How to Finish a Cherry and Maple Step Stool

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Forum topic by Zahnarzt posted 04-06-2013 06:02 PM 1723 views 0 times favorited 8 replies Add to Favorites Watch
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29 posts in 2353 days

04-06-2013 06:02 PM

Topic tags/keywords: cherry maple finish step stool shellac danish oil

I am in the process of making a step stool with vertical cherry and horizontal maple parts. My plan for finishing was to do a washcoat with 1lb cut of shellac, scuff sand, Watco cherry tinted danish oil and then sun-darken for a few hours. My question is, what are peoples thought on this method and would it be possible/beneficial to add a poly or lacquer topcoat as this will be a childs step stool for use in toothbrushing or helping in the kitchen. It will be getting kicked and wet repeatedly.

Thanks in advance and I apologize if I start a ‘cherry finishing’ flame war.

-- That hoopy frood really knows where his towel is.

8 replies so far

View Cosmicsniper's profile


2202 posts in 3155 days

#1 posted 04-06-2013 07:09 PM

Putting the Danish oil over the shellac washcoat won’t accomplish much. Putting nothing over the Danish oil will not provide durability or water-resistance.

I’d just spray it with water-borne poly or lacquer. Apply the washcoat of shellac if you want to pop the figure a bit beforehand. Apply Danish oil first if you want to change the color.

-- jay,

View kdc68's profile


2657 posts in 2274 days

#2 posted 04-06-2013 07:45 PM

wax free shellac if your intent is it as a washcoat and to put another finish over top of it

-- Measure "at least" twice and cut once

View Fred Hargis's profile

Fred Hargis

4985 posts in 2490 days

#3 posted 04-06-2013 07:51 PM

I’d probably skip the danish oil, and top coat the shellac with a good varnish like P&L 38. The shellac (especially garnet) really makes cherry look good, and will give the maple a little pop. If you use a non poly varnish like P&L 38 you don’t need to worry about the shellac being dewaxed.

-- Our village hasn't lost it's idiot, he was elected to congress.

View redSLED's profile


790 posts in 1889 days

#4 posted 04-06-2013 08:17 PM

Do you have a spray booth and spray equipment? If not, lacquer from a spray can will never be as durable as polyurethane or as hard as catalyzed lacquer spray, and the finish will cloud from water and alcohol spills vs poly. Lacquer is great for very gently used items or show items requiring a very clear, non-yellowing finish.

Shops spray lacquer because it’s super clear and dries very fast (time is money) – it’s not about the end user getting the most durable finish. Just my opinion.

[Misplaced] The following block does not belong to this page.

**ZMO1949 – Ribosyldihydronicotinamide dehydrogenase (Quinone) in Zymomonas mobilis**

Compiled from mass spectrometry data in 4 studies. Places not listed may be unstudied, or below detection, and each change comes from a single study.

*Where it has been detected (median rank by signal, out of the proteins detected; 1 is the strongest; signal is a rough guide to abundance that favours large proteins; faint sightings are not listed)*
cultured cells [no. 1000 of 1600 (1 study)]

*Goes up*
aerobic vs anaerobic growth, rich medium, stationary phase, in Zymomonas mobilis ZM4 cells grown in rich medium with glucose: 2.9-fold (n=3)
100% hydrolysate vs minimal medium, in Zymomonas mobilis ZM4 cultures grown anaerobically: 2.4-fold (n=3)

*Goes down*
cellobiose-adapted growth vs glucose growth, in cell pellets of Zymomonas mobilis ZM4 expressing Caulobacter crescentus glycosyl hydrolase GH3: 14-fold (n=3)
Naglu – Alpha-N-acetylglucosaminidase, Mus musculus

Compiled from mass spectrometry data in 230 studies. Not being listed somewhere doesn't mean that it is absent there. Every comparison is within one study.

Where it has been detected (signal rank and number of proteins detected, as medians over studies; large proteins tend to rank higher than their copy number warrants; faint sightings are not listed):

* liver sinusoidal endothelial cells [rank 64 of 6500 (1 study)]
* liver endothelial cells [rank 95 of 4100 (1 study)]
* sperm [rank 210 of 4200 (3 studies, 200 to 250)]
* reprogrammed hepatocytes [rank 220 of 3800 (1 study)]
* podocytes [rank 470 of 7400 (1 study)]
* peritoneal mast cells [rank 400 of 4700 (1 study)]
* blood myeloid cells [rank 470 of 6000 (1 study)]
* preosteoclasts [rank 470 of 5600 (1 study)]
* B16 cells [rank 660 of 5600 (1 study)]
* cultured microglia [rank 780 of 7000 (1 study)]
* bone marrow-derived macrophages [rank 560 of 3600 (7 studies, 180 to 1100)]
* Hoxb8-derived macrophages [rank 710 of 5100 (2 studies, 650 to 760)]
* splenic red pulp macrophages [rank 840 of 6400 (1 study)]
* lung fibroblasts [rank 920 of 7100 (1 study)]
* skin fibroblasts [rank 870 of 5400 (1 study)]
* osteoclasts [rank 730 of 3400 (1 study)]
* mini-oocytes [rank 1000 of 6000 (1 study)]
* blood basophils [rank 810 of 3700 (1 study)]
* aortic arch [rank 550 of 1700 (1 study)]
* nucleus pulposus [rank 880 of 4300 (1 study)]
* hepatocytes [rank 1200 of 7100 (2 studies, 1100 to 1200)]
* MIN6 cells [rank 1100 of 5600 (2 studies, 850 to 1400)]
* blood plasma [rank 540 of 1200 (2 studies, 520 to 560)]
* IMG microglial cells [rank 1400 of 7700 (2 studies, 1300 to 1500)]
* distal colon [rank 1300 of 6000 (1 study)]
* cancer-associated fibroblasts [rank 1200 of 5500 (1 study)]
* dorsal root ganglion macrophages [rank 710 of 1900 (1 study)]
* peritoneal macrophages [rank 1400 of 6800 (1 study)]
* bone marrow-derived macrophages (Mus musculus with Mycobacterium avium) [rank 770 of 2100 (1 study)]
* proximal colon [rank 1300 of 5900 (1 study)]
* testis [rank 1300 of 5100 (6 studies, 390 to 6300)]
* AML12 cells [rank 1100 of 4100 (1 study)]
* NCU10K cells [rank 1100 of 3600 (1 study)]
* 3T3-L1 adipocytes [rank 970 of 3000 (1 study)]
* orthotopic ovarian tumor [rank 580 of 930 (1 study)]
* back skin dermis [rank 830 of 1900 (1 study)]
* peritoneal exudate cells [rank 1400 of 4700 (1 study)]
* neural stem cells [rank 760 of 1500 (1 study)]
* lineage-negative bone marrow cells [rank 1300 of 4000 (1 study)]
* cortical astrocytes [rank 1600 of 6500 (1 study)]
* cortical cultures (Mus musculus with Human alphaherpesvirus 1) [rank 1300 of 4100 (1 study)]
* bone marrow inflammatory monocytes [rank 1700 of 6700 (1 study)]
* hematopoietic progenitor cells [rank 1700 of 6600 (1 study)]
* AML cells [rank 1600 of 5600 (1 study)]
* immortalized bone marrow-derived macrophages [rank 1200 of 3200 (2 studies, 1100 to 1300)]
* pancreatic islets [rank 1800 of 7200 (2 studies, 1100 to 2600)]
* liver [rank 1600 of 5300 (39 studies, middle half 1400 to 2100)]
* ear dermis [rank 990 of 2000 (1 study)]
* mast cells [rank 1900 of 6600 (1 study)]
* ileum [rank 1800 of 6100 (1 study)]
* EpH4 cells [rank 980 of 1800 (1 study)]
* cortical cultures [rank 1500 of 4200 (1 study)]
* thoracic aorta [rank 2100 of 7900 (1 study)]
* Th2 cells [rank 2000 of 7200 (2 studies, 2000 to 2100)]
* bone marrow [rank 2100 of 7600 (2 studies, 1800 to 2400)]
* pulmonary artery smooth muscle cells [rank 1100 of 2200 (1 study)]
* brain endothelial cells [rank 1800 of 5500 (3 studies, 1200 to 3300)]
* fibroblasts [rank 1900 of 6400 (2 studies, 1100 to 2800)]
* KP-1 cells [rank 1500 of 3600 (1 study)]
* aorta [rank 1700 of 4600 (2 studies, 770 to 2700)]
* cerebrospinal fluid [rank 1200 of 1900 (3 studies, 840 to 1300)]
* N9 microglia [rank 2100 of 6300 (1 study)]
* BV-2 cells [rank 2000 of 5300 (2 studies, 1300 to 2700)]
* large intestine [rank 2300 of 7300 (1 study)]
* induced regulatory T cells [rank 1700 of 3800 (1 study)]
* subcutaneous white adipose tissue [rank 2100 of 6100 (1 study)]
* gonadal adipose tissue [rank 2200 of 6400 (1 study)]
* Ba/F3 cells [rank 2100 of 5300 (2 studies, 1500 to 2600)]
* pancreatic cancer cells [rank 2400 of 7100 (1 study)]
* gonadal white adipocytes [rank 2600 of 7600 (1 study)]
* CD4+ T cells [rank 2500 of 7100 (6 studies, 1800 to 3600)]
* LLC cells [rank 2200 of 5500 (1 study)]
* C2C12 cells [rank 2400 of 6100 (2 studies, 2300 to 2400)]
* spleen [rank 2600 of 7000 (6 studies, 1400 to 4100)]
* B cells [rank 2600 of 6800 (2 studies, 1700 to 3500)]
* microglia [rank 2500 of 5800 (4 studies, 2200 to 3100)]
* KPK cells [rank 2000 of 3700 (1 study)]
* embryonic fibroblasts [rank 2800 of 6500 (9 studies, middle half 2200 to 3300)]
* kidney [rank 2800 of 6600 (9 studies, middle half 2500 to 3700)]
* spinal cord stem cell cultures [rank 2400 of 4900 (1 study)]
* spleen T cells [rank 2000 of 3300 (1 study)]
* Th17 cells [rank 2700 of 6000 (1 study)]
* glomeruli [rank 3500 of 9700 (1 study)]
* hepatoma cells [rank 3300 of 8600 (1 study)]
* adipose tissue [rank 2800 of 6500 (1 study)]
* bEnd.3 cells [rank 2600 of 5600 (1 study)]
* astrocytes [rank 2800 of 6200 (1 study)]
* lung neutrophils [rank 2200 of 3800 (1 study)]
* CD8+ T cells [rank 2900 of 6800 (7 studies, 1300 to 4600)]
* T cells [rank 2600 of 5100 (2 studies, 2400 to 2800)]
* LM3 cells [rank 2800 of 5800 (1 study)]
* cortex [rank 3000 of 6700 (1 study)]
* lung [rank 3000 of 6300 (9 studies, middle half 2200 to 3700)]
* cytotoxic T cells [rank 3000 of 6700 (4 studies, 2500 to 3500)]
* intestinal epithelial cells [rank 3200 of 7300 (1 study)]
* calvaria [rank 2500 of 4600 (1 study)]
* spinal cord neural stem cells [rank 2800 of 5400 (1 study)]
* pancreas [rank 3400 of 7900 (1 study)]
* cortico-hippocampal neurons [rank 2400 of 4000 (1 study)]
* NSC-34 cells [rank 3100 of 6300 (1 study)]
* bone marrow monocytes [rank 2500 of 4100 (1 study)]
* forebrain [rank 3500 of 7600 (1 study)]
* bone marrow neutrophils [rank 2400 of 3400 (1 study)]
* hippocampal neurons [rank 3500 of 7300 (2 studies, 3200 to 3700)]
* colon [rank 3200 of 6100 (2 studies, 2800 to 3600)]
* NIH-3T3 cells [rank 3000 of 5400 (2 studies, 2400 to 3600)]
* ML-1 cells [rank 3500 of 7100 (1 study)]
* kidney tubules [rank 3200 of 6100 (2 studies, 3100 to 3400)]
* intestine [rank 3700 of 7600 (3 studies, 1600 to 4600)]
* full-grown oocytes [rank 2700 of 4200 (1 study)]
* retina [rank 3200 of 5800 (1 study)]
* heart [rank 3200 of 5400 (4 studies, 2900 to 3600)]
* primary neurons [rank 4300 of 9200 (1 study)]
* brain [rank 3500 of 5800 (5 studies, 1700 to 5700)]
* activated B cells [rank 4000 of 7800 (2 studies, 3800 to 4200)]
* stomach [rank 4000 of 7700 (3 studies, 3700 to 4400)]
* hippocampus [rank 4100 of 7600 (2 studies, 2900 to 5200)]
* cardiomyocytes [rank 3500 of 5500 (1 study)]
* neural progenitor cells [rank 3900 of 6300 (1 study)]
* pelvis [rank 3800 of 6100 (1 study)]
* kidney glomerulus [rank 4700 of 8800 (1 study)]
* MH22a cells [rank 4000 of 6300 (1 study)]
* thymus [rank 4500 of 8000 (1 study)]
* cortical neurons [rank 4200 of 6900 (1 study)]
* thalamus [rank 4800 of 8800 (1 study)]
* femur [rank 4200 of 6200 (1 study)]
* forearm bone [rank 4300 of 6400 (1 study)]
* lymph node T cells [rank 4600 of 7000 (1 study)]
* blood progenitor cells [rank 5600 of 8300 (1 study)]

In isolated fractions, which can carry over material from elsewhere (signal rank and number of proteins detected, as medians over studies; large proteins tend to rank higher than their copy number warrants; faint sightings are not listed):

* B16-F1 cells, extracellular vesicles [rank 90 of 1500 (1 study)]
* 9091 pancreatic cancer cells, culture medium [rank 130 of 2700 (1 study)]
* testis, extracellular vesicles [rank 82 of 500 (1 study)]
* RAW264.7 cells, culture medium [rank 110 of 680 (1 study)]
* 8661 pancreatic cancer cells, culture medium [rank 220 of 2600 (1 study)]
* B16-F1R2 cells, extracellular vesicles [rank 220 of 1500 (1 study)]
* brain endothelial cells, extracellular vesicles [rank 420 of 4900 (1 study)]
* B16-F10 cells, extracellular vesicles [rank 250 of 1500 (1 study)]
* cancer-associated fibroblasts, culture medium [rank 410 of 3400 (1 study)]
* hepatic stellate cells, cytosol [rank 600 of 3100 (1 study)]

-- Perfection is the difference between too much and not enough.

View Zahnarzt's profile


29 posts in 2353 days

#5 posted 04-06-2013 08:29 PM

I don’t have spray facilities or equipment. The feeling I’m getting is that the shellac should be enough to give it a little color. Is keeping in the sun enough to at least darken it a bit or would a dye or tint in the shellac move this forward? I’m not looking to immediately give it the aged look, but I’d like to give it a bump as their kitchen is all cherry which is quite dark andid like it to match somewhat and improve over time.

-- That hoopy frood really knows where his towel is.

View Fettler's profile


200 posts in 1994 days

#6 posted 04-06-2013 09:01 PM

I took a finishing class from Tom Henscheid earlier this week and he emphasized that finishing is all about experimentation. I have some cherry veneered plywood i’m working with and i’m going to test an ebonized rust/vingar finish. I also have some Garnet and Ruby shellac i want to experiment with.

Do you have a picture of the stool? I imagine the biggest problem with wipe/brush shellac would be applying an even coat. I recently did a brush on Amber Shellac on a coat rack and had problems with built up around joints in difficult to sand areas. I was using a 2lbs cut so that could be why.

For a top coat you might want to consider a marine varnish top coat like Epifanes. Tom spoke highly about Epifanes and the Pratt and Lamber 38 varnish but i haven’t tried either yet. Wipe on Poly is definitely easy to put on but IMO has a filmy look to it. Lacquer is too thin and not very resistent.

-- --Rob, Seattle, WA

View gfadvm's profile


14940 posts in 2687 days

#7 posted 04-07-2013 01:57 AM

Personally, I would use Spar urethane/mineral spirit (2:1) as a wipe on finish and do several coats. The oil in the Spar adds a warm amber color and the wipe on is an easy finish. Try it on some scrap!

-- " I'll try to be nicer, if you'll try to be smarter" gfadvm

View Dusty56's profile


11819 posts in 3685 days

#8 posted 04-07-2013 02:42 AM

The Cherry will darken very quickly on it’s own. The first time I tried the Watco Danish Cherry , was the last time. It was no where close to what real Cherry looks like . I went with their Natural and was much happier with the results. Oils are meant to soak into the wood , so I can’t see that happening if you try to put it on AFTER the Shellac is applied. What ever you use for a topcoat , you won’t want it to be too slippery for the little one to use.

-- I'm absolutely positive that I couldn't be more uncertain!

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